It seems way too easy to fall into conversations that expose confusion, tension or fear, these days. We are living in a time of uncertainty—encountering transition on every level of our public lives. Change is happening. The question is: How do we respond?
Gathering inspiration and wisdom from our Church and Scripture, we can consider five guideposts for our lives. These guideposts offer us strength and direction, as we respond to the challenges and opportunities of our time.
Ground our lives and actions in hope.
Conflict, pain, and suffering seem inevitable in our life. We can be challenged by situations beyond our control—experiences that often have roots in fear, hatred, or ignorance. Our faith gives us perspective and balance. Incredibly, our faith has the fundamental promise of new life and wholeness through the experience of suffering or death. Can our faith help us find hope in the struggle?
Engage with those who are different than you.
Pope Francis frequently challenges us to encounter the other. He specifically calls us to cross over and get to know those who have differing experiences and viewpoints, advising “one is always more at ease in the ideological system that he is built.” He challenges us to “talk among yourselves, talk to one another.” I have found this openness-to-difference to be very difficult unless I ground myself in the hope offered by faith. How often do I reach across the isle to engage?
Listen deeply. Practice humility.
One of the cornerstone concepts of The Basilica Emmaus Ministry is the practice of mutuality. Mutuality is defined as “A respectful give-and-take between and among two or more persons. Each person in the relationship is worthy of dignity and respect.” The Emmaus material states, “Mutuality is the expression of loving our neighbors as we love ourselves. Every one of us has our Samaritans; people who we believe do not have a right to respectful give-and-take from us. Yet, this important story in our Christian tradition calls us to be transformed by them.”
Because of our unique life experiences, we all see the world differently—although we experience it in the same place, at the same time. A mutual relationship requires us to listen deeply and understand another’s experience and frame of reference. We must be willing to hear and understand the story from that person’s perspective. Am I open to be changed?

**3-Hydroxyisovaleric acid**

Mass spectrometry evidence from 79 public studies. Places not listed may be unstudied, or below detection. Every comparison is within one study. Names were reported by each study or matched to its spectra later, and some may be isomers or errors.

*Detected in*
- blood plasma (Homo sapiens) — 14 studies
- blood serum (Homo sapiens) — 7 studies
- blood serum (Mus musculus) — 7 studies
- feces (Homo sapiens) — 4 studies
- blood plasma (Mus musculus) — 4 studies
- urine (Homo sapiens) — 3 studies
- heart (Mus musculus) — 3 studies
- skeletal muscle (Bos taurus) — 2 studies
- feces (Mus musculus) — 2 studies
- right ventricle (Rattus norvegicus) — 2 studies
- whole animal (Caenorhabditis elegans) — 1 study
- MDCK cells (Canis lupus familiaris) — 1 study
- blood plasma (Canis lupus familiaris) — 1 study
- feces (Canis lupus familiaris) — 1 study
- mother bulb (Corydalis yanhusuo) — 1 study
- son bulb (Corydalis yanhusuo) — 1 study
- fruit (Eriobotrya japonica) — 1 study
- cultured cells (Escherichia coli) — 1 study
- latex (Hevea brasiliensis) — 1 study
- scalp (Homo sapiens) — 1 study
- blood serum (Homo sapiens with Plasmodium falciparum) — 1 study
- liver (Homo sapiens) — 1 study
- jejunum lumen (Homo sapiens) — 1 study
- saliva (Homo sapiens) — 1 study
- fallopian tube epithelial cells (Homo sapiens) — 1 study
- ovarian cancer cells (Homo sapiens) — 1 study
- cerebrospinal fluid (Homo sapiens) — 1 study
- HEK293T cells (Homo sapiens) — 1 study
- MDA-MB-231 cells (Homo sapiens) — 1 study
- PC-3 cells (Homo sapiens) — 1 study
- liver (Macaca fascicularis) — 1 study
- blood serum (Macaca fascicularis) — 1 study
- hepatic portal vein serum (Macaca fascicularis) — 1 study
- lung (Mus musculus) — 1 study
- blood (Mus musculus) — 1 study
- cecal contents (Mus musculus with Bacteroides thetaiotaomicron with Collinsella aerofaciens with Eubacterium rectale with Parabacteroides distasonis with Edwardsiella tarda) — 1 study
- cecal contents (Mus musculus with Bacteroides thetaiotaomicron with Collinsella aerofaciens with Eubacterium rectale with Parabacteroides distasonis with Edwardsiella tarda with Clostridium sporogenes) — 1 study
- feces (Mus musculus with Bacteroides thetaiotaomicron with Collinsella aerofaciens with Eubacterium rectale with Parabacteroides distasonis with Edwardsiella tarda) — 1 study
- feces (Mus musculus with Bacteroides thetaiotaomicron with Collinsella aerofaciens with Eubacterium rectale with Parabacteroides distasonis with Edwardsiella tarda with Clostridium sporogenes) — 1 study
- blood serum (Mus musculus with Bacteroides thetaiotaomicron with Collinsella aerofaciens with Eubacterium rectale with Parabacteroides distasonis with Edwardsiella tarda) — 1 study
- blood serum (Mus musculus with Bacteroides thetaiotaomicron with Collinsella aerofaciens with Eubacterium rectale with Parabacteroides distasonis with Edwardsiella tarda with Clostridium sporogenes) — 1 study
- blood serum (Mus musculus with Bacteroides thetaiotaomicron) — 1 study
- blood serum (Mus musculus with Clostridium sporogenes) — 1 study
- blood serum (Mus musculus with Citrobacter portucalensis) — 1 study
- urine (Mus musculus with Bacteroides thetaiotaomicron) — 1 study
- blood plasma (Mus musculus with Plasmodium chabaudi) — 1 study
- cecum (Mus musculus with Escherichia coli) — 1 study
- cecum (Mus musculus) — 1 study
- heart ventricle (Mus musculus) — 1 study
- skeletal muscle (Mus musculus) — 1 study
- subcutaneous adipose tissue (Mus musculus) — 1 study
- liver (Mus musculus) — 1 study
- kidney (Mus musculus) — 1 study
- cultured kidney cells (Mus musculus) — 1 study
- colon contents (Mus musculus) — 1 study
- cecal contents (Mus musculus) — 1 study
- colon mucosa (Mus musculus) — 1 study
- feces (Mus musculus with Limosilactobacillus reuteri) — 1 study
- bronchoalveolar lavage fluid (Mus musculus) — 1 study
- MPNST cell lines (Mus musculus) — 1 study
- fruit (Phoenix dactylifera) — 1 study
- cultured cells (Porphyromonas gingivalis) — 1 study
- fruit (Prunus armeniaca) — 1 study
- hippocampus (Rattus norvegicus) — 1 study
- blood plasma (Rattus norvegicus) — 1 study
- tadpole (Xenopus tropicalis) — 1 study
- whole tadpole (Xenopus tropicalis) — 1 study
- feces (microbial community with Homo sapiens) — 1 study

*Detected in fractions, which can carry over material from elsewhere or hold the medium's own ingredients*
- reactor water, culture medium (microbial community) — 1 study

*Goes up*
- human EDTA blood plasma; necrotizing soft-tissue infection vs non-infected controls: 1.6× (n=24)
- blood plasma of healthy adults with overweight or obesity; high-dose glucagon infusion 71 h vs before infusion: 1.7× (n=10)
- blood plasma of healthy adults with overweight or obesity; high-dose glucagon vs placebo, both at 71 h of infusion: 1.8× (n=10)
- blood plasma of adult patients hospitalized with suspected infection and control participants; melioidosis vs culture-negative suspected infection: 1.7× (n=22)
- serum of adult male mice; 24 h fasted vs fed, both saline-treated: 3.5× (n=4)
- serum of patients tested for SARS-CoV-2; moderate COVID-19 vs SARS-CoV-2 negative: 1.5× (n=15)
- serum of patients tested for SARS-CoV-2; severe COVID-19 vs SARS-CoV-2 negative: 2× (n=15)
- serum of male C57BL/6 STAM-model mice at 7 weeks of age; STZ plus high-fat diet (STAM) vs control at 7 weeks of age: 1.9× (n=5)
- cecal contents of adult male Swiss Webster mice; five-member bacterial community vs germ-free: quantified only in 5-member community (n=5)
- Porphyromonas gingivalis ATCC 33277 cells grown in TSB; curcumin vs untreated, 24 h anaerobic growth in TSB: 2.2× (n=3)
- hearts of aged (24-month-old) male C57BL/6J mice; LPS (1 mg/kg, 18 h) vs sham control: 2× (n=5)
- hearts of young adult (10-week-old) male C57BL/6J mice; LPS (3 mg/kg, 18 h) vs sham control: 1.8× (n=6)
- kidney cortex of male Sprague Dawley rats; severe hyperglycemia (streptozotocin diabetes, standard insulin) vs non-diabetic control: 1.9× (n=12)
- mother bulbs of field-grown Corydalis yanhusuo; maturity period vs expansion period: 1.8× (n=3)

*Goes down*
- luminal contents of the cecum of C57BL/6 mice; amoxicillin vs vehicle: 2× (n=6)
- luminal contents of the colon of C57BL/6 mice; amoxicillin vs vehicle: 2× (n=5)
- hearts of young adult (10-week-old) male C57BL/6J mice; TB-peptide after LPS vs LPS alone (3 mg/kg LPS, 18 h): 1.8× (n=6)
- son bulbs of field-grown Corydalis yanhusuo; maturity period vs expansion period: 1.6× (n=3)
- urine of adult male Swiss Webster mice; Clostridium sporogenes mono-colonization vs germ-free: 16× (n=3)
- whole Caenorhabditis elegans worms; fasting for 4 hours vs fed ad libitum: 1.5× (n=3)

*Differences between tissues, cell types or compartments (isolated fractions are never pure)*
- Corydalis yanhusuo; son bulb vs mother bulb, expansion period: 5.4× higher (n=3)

Be bold. Respond.
Just as people in scripture were called to lead in prophetic ways—creating a loving, forgiving community—so are we called to get involved today. And just as people in Scripture try to say “no thanks” (Moses declined God’s call eight times before accepting!) we often find ways to stay uninvolved or quiet. We are called to get engaged: Be bold. Make a difference. Pope Francis says, “A good Catholic meddles in politics.” He states that politics “is one of the highest forms of love, because it is in service of the common good.” We may get involved through actions that accompany another, serve, or defend. How do you hear the call to get involved and create a community of love and forgiveness?
We are called to perseverance and faithfulness. We are responsible for our efforts. Yet, we can trust that God is present and in charge. Indeed, our God can move mountains and will be responsible for the results of our efforts. Are we able to trust?
Our times call us to deep and loving engagement. Let us, as a Basilica community, find ways to accept this call and engage together. Let us seed a revolution of love and tenderness!